So while on Facebook you can make use of 63,206 characters to write a post, on Twitter you only have access to 280 characters. The difference is staggering. Another discrepancy is the use of hashtags. Facebook hashtags don’t really work but your Twitter posts depend on hashtags to be seen.
Checking out the requirements for each social media platform is something that should be done before creating content that goes on social media. Sure, you can learn as you go, but it’s better to do your homework beforehand.
2. Plan the Distribution of Content
This should be a given. If you want to deliver your content in more than one way or on more than one social media platform, then you will have to plan your steps carefully.
The Difference between Distributing Owned Media and Shared Media on Social Media
The great thing about social media is its versatility. You can share any kind of content, which means that you can either post:
- Content specifically made for social media
- Content made for your website and other marketing channels (blog posts, emails, e-books, etc)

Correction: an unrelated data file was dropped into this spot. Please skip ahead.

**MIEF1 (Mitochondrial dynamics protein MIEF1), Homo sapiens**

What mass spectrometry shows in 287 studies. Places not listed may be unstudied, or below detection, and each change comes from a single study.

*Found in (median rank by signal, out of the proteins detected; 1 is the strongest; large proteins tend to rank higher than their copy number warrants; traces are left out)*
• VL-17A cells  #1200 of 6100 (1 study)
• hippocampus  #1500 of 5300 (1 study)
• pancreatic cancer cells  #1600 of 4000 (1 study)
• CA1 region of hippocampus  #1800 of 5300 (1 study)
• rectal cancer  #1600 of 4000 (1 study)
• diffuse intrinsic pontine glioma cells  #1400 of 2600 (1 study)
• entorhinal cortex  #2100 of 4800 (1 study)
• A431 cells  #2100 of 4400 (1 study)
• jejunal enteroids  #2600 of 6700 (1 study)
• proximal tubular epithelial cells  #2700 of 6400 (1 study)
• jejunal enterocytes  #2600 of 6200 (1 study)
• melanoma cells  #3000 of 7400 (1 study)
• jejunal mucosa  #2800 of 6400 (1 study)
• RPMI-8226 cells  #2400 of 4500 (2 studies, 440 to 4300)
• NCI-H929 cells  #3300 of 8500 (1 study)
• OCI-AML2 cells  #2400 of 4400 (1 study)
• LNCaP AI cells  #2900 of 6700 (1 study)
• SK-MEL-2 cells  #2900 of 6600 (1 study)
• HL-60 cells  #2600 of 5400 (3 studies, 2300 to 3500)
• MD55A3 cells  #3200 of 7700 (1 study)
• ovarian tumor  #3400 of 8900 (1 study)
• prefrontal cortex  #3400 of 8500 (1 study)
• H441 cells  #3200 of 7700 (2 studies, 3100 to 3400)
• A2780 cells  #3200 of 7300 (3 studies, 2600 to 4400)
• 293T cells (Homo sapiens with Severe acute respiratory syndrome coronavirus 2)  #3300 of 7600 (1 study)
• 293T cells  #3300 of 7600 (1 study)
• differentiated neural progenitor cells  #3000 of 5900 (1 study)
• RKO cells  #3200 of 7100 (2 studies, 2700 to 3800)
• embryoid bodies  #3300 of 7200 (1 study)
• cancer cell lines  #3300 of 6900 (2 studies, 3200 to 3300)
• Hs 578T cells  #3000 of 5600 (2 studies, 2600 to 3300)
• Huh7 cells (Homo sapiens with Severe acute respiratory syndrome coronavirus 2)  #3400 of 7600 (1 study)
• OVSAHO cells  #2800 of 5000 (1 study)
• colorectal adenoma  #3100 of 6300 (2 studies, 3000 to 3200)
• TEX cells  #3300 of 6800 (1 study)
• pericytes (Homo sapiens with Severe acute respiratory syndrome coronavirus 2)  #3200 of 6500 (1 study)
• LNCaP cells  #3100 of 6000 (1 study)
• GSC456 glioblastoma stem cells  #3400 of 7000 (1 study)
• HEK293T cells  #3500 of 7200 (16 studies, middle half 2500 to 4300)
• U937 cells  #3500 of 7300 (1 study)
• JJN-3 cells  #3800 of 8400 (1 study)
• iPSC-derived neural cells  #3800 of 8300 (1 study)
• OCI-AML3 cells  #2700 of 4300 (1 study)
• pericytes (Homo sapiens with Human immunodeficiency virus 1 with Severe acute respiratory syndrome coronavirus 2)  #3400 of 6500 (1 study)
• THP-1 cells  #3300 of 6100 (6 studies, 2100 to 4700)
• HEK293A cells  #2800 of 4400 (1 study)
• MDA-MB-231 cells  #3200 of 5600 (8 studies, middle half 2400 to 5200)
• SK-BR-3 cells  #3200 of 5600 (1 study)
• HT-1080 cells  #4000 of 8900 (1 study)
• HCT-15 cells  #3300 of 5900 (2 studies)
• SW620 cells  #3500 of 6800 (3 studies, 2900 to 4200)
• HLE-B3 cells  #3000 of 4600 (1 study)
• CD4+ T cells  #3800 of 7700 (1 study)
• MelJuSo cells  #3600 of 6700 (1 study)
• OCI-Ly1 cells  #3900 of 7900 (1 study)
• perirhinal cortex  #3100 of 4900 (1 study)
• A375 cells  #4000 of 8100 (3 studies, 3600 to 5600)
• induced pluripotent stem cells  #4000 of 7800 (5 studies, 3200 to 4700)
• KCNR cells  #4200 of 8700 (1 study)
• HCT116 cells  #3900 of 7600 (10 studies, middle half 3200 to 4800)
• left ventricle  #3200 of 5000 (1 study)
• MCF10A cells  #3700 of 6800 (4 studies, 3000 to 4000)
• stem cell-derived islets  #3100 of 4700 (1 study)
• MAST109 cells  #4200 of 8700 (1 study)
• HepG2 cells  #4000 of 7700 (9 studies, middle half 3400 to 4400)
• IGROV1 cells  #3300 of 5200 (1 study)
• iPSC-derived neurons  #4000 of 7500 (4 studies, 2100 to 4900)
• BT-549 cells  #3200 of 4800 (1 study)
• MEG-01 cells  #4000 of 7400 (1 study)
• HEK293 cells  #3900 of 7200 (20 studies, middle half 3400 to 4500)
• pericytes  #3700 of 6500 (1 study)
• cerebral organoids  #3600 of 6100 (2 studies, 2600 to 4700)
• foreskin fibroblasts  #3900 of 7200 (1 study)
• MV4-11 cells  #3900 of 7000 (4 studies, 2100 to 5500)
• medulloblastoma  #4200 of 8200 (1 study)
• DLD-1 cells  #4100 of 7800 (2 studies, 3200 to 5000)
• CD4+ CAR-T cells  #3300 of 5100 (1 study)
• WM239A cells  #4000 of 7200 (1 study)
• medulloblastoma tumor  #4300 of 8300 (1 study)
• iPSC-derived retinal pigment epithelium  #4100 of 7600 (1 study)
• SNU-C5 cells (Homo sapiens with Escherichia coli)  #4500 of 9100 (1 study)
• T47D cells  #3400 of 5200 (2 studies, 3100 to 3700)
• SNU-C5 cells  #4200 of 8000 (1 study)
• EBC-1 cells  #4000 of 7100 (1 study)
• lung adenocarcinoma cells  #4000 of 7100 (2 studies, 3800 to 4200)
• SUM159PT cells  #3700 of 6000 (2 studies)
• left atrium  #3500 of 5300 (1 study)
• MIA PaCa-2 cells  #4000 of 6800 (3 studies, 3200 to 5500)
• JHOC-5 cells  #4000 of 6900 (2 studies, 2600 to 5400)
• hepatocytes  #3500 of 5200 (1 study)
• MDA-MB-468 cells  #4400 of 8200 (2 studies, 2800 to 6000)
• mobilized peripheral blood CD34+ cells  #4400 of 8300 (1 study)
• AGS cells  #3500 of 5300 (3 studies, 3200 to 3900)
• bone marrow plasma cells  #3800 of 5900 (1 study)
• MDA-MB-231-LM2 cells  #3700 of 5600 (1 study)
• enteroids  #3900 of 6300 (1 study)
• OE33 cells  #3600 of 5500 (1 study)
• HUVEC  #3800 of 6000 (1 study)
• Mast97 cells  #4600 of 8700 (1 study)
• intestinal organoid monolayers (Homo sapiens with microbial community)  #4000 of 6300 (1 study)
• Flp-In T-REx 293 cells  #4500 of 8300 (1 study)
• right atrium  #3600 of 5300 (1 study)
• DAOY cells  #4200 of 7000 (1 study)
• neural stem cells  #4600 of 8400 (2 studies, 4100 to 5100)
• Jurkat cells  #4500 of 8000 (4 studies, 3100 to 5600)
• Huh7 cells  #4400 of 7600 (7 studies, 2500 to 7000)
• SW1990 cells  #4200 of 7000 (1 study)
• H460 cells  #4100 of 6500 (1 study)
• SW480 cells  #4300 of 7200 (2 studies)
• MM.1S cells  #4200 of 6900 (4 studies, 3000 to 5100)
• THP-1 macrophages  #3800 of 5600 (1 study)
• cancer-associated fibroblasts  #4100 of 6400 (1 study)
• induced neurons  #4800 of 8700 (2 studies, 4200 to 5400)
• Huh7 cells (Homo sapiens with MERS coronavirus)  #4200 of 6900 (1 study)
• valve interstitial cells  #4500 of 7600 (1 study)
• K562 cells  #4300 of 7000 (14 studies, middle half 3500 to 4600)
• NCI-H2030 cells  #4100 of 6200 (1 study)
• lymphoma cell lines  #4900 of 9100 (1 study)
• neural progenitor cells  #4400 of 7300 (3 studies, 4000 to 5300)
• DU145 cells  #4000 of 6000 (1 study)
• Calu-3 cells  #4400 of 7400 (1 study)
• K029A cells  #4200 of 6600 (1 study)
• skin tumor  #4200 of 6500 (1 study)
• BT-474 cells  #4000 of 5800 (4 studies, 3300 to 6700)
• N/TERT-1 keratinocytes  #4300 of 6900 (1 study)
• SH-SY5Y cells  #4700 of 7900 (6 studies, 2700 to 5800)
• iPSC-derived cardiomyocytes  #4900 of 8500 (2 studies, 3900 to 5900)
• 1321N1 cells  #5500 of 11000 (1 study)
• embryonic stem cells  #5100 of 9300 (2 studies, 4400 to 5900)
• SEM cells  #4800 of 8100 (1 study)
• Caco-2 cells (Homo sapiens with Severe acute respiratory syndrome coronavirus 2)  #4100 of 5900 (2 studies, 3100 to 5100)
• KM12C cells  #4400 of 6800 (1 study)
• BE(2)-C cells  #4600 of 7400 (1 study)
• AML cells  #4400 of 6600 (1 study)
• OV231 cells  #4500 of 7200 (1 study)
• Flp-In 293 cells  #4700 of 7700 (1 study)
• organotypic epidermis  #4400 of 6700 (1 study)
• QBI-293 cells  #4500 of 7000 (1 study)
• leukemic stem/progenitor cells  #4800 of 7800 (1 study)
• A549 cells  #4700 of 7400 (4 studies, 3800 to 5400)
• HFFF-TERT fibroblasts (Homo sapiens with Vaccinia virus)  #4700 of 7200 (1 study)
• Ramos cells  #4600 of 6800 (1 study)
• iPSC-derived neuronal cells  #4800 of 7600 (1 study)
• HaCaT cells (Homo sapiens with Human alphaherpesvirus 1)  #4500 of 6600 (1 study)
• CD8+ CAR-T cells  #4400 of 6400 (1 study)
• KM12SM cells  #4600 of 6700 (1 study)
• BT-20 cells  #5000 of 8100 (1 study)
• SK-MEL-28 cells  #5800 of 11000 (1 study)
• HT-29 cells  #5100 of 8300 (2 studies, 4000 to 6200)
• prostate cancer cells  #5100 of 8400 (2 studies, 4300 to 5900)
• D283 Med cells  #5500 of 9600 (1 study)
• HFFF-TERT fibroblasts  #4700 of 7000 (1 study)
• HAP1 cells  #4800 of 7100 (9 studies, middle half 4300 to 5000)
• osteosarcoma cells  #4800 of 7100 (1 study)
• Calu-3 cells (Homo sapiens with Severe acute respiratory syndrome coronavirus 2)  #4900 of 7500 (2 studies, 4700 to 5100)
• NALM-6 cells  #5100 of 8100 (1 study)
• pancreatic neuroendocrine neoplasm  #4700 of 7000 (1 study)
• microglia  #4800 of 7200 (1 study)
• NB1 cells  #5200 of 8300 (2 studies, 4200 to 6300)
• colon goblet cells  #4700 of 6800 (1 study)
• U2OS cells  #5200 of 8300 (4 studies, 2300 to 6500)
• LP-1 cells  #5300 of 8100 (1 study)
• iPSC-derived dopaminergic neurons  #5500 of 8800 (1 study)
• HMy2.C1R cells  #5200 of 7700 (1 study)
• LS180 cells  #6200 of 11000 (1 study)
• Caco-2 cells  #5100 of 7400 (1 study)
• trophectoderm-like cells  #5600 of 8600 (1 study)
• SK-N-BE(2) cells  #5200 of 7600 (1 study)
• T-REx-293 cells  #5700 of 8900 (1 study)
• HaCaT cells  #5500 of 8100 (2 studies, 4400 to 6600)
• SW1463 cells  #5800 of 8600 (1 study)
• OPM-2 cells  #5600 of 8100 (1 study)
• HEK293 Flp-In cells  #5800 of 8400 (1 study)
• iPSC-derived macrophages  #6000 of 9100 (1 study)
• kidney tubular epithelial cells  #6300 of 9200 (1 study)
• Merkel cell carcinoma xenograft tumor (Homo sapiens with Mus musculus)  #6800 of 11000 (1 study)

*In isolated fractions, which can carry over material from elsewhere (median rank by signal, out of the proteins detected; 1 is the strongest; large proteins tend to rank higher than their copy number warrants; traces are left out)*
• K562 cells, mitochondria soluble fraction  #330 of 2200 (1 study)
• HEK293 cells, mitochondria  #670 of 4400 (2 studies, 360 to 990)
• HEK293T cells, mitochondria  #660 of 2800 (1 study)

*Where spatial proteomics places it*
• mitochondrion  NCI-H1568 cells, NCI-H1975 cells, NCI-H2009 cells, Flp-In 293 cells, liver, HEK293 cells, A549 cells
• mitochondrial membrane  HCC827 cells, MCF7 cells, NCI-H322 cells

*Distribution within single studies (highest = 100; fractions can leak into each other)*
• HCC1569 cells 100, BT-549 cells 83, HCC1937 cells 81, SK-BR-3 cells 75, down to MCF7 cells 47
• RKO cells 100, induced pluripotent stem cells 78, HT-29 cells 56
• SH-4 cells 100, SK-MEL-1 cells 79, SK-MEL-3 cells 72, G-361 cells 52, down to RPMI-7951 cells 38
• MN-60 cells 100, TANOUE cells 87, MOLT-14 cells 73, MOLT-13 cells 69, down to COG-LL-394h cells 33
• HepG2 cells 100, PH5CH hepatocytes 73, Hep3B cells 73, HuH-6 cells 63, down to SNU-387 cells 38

Now, of course, there will be a noticeable difference in the way these posts are created. When creating content for social media, you create it with the social media platform’s requirements in mind.
This means that if you create an Instagram post, you will design a picture that has a sizing of 1080 x 1080 (1:1 ratio), write out an attractive copy, and use corresponding hashtags.
But if you are to share a blog post on Twitter, you will just need the link, a short copy, and a few hashtags. The requirements for sharing content that was made for other marketing channels are not nearly as strict.
The reason behind this is quite straightforward. When making content for social media, your main goal is to promote the business. But when you’re distributing content that was made for other marketing channels, the main goal is to promote the content that was already created.
So the difference doesn’t only stand in the way social media posts are created for owned and shared media, but it stands in the purpose of the distribution.
How to Plan Your Content Distribution on Social Media
In the example above we kept mentioning the importance of time and location. By now, we believe it’s obvious why the time when you post and where you post your content matters.
But how do you decide where to post your content and when? And more importantly, how do you make a solid, long-term posting schedule that will be sustainable and successful?
Let’s tackle these questions one by one.
Deciding the location depends on your target audience. Different age categories prefer different social media platforms, so you need to be mindful of the age category of your target audience. Developing a buyer persona is something that could be very useful in this instance.